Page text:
The Husband and I went on a little vacation to Jerusalem, but I forgot to take pictures. I remembered to bring the camera in my knitting bag, but then didn’t bring the knitting bag when we were anyplace I wanted to photograph. So it goes.
It started out with my middle daughter mentioning a craft fair that she wanted to go to. At first I thought I wouldn’t be able to go – driving to J’lem is such a pain. But I met up with my brother and a few friends which meant driving in very early, and then staying near the old city for shabbot, so it didn’t matter that the craft fair was much less than I’d hoped.
And yet I mustn’t say it wasn’t worth it. I got some knitting done, met a couple of people… I shouldn’t – mustn’t – complain because there was nothing there that was new to me; or that the crafters were for the most part not the sort of people I would choose to spend a couple of hours with. I am a dour New Englander and they were young artistic types after all. I met one woman with whom I made a sort of connection, a weaver who uses a loom that looks (to my inexperienced eye) just like the one my daughter uses. I was able to make that connection for my daughter, who wants to get a few supplies for her loom. And I met someone who is a fibre enthusiast from the U.S., New York I think, with whom I had a pleasant conversation.
TH and my brother came, and we left much earlier than I had initially thought. TH and I had taken a hotel room in J’lem near the Old City, in case we stayed very late, so we went back to the hotel and then had a very good time wandering around the streets of Jerusalem, seeing what there was to see, going to the Shuk, &tc.
We stayed two days, since to be so close and to Not go to the Kotel was not to be thought of. It was a bit of a perilous journey by wheelchair from the hotel. Not so bad following the light rail to the Jaffa Gate, but once in the Old City the streets AND what sidewalks there are are largely cobbled. The stones are slippery and with irregularities that catch at the wheelchair wheels, and even where there is asphalt, the streets are steep. Very steep.
TH was able to get me there twice. Once on Friday afternoon, and once on Shabbot. Friday afternoon was a scouting trip; we didn’t intent to go all the way to the wall, but once we were in the Old City is just sort of happened. 🙂 We passed through the Armenian quarter without buying anything (which was something of an achievement). We descended to the Jewish quarter. We passed through security easily. I’m thinking my blonde-haired husband didn’t look like much of a threat, pushing me in my wheelchair. The descent to the Kotel in the woman’s section was a little bit exciting, but several people offered help. There was an open spot I could wheel the chair right up to the wall. Once there I stood up and put my head against the wall, no words. I had no words. A woman gave me a prayer on paper, but I just stood there for a minute. Then I sat back in my w/chair and had a small talk with – myself? the creator? whoever might be listening. I call him/her/it/they HaShem. It doesn’t matter the words. I felt moved. I had a brief, one-sided conversation. Then I made my way – backwards – away from the wall.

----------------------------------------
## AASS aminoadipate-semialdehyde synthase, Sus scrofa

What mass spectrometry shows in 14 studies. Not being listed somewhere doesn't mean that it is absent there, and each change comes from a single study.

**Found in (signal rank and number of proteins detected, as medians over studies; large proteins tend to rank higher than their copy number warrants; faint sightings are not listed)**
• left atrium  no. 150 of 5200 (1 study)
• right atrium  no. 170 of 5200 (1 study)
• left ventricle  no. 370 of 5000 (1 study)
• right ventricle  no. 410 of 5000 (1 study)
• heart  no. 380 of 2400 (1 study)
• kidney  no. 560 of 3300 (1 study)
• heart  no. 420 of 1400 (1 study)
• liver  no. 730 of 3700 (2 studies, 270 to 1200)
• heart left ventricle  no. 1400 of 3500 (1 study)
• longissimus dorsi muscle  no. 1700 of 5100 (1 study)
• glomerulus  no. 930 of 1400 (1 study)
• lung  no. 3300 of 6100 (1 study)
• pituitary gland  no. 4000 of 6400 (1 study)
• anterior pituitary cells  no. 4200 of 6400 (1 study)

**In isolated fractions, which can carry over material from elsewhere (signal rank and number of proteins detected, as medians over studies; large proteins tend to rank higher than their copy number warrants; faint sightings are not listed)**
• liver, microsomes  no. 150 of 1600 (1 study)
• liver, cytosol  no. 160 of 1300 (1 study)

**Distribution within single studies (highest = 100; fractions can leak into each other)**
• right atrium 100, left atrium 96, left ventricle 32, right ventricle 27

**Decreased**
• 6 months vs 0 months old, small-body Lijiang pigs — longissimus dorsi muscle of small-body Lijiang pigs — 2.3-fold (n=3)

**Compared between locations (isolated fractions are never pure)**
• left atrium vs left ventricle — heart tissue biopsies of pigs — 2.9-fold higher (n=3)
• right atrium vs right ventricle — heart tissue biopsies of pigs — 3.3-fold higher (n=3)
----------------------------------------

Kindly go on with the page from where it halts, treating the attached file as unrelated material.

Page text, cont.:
One of the women there offered to help me get up the slope to the plaza, for which I am extremely grateful, and I met up with TH. We wheeled up to the exit where there was – Barukh HaShem! – a train waiting. It was 10 shekel for me to ride to the Jaffa gate. My wheelchair, which doesn’t fold, couldn’t go into the train, so TH walked it up. We met near the gate, and I finally succumbed and bought a small rug which I needed for my bedroom. The sun was coming down and we headed back to spend my first shabbot in Jerusalem.
I need to stop typing and get ready to go out – still on vacation. So I will finish the story of our trip when we come back, hopefully. I just need to say that vacationing, at least for those of us who use wheelchairs and our partners, is not for the faint of heart.